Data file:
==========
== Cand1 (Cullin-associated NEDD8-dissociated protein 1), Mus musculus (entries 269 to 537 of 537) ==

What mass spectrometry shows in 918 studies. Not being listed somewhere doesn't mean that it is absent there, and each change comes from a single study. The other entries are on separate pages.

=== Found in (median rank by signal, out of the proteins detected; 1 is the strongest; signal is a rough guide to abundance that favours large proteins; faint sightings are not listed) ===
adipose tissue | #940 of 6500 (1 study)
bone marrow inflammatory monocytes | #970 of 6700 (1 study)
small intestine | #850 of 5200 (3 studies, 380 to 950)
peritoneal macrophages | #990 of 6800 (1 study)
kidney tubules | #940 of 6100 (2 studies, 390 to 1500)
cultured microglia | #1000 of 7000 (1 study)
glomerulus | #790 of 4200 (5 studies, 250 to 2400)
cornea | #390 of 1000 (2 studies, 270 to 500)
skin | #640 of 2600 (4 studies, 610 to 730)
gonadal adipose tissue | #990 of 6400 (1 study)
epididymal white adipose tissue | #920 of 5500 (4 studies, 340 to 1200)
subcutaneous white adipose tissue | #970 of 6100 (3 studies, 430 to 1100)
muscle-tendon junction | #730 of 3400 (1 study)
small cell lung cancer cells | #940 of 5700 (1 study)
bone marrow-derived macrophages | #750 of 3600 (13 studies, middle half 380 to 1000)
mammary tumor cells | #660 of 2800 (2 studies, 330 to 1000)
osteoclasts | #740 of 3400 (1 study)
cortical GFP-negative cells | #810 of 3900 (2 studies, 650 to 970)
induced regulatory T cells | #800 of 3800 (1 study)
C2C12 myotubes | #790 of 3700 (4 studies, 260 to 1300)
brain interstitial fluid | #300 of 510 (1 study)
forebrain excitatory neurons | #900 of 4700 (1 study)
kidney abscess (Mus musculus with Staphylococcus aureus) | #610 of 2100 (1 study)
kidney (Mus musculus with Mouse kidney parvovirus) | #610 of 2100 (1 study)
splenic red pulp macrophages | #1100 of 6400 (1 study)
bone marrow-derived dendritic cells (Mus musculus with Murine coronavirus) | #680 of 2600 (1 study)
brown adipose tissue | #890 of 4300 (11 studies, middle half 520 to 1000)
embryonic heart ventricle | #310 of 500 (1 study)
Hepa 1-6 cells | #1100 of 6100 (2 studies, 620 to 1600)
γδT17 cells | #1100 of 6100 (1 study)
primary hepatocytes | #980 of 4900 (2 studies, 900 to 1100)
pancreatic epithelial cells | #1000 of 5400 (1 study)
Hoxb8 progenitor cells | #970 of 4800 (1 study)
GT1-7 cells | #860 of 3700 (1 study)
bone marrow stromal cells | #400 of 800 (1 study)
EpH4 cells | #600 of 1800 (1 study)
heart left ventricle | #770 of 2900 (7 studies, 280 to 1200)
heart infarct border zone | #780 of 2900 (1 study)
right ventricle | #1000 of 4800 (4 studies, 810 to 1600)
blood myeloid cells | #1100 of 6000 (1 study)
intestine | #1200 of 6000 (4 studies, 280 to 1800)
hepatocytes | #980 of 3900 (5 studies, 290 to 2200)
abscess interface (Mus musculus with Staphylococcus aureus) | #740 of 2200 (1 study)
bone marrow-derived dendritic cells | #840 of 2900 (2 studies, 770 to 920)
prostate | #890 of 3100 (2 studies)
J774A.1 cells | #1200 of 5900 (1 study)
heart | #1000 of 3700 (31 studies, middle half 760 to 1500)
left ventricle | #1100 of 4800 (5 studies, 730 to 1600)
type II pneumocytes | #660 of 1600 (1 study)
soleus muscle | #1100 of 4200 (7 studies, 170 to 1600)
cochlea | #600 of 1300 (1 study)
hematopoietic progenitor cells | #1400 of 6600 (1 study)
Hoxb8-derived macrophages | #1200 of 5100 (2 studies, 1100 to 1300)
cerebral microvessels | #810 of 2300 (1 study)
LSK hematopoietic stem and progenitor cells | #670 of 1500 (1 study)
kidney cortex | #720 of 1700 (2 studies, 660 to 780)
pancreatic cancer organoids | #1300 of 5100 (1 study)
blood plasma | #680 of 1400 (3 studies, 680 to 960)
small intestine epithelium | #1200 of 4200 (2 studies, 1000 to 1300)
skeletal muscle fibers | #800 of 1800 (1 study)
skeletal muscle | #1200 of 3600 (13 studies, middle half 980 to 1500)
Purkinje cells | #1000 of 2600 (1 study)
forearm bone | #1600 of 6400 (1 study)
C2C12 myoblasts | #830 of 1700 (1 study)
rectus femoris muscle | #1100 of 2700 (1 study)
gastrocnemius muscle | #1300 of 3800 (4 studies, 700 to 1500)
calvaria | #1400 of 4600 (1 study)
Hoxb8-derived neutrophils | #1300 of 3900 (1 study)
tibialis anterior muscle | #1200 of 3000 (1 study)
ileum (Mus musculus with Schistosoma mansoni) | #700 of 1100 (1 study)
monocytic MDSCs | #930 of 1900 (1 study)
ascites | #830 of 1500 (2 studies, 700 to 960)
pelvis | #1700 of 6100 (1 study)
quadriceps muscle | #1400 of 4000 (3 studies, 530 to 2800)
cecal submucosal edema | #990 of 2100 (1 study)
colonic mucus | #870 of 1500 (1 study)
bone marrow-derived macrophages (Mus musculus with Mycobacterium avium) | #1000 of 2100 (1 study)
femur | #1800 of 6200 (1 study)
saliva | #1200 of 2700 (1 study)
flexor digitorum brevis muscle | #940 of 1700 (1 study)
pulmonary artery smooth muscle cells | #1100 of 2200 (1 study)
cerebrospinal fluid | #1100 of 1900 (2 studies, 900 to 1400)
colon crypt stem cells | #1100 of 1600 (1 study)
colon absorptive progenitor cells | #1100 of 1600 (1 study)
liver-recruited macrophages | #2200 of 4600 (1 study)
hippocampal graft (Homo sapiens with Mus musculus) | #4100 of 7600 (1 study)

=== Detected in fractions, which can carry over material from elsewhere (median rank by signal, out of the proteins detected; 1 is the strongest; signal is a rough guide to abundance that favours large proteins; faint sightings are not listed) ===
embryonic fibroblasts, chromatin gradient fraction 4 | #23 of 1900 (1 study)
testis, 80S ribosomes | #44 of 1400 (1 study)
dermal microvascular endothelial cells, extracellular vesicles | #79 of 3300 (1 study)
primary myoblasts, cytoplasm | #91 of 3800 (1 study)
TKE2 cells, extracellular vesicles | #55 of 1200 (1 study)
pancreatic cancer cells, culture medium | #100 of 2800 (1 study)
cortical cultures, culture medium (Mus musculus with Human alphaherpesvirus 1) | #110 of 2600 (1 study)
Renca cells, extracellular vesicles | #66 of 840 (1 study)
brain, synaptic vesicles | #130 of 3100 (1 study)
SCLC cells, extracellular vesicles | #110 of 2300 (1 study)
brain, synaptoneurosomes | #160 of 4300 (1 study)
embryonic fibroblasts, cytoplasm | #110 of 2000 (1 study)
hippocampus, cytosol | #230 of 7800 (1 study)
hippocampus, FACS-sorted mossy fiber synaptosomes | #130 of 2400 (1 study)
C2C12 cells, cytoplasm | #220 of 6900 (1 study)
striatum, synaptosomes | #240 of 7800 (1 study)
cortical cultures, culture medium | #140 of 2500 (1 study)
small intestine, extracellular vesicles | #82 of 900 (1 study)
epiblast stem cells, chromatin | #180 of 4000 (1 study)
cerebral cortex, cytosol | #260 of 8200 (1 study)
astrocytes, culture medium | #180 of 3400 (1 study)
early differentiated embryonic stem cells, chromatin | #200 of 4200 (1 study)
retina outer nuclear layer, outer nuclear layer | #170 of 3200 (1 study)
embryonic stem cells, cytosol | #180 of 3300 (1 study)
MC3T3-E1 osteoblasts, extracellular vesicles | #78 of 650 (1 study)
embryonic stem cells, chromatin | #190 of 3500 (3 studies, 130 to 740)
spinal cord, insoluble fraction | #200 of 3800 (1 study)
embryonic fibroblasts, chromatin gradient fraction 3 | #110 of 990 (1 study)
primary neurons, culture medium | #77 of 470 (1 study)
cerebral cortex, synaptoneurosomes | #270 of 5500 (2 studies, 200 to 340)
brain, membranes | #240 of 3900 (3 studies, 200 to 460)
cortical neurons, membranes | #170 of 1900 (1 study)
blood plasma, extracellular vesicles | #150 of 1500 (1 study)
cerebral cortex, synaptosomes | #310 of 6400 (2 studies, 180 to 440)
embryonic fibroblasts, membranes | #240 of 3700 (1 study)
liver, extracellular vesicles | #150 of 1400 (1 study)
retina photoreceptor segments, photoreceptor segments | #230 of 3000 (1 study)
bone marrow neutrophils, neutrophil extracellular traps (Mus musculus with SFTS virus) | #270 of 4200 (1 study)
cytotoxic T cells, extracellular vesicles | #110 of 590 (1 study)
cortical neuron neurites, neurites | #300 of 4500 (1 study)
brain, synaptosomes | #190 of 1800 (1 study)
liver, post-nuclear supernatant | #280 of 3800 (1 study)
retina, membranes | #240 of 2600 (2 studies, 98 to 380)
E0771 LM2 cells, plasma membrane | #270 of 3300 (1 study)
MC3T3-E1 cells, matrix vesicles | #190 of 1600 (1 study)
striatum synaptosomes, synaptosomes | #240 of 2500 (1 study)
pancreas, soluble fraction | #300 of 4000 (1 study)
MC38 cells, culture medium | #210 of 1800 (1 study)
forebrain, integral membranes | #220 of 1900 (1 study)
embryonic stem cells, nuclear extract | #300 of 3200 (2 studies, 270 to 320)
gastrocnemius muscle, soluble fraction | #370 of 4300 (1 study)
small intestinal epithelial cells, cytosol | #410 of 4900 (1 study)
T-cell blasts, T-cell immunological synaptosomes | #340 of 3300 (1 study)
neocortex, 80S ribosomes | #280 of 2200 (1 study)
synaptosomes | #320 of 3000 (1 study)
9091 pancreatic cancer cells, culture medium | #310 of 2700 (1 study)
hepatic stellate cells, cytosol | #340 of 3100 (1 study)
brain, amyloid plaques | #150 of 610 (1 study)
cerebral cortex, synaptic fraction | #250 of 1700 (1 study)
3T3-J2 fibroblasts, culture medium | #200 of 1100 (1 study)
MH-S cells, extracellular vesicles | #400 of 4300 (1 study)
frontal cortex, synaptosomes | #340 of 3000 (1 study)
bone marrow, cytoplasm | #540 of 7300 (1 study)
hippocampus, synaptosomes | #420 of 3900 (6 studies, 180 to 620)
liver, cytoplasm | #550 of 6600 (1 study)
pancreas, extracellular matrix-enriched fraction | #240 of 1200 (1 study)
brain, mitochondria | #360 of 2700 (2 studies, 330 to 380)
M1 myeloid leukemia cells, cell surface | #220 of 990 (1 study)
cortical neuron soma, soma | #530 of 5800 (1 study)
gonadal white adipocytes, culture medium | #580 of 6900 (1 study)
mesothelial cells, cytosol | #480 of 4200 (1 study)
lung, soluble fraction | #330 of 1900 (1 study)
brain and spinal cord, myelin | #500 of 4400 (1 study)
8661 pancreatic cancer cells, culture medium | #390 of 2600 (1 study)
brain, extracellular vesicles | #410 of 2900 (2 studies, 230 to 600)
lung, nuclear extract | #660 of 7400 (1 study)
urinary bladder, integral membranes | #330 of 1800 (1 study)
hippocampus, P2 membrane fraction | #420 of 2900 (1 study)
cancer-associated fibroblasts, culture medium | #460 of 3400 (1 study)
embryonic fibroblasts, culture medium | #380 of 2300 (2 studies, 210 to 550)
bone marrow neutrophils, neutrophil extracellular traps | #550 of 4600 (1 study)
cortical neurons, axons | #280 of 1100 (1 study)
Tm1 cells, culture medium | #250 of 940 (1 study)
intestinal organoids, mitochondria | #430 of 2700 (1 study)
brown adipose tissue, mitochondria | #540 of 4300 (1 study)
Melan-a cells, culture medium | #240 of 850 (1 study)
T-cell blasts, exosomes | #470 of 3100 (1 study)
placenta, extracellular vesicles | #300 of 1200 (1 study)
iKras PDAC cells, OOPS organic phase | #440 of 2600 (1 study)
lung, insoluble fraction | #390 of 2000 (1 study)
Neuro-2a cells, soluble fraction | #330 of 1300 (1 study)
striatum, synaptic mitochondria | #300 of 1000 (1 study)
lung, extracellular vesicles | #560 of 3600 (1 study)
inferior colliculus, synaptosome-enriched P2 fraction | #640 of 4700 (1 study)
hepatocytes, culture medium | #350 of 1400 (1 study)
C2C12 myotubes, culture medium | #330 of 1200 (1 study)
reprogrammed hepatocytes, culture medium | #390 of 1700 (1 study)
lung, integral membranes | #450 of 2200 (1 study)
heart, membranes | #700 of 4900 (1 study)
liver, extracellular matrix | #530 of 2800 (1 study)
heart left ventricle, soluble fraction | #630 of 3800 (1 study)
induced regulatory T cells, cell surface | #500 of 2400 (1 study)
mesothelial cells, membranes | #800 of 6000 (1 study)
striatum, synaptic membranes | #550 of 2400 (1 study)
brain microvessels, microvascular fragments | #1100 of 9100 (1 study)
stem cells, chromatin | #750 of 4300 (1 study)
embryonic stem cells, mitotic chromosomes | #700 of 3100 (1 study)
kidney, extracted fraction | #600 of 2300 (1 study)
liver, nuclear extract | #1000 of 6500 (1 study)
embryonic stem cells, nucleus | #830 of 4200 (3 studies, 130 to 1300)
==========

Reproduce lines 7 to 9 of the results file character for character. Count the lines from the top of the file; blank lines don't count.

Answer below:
peritoneal macrophages | #990 of 6800 (1 study)
kidney tubules | #940 of 6100 (2 studies, 390 to 1500)
cultured microglia | #1000 of 7000 (1 study)